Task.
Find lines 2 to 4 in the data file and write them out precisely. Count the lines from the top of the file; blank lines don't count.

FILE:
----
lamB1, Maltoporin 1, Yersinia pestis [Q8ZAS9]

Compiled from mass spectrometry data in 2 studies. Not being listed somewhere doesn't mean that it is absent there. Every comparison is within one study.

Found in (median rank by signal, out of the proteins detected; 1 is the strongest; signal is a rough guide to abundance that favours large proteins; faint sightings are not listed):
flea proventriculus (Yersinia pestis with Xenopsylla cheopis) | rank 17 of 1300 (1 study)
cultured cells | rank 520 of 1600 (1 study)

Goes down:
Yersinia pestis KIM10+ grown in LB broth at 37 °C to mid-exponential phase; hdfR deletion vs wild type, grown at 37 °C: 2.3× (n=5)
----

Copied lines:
Compiled from mass spectrometry data in 2 studies. Not being listed somewhere doesn't mean that it is absent there. Every comparison is within one study.

Found in (median rank by signal, out of the proteins detected; 1 is the strongest; signal is a rough guide to abundance that favours large proteins; faint sightings are not listed):
flea proventriculus (Yersinia pestis with Xenopsylla cheopis) | rank 17 of 1300 (1 study)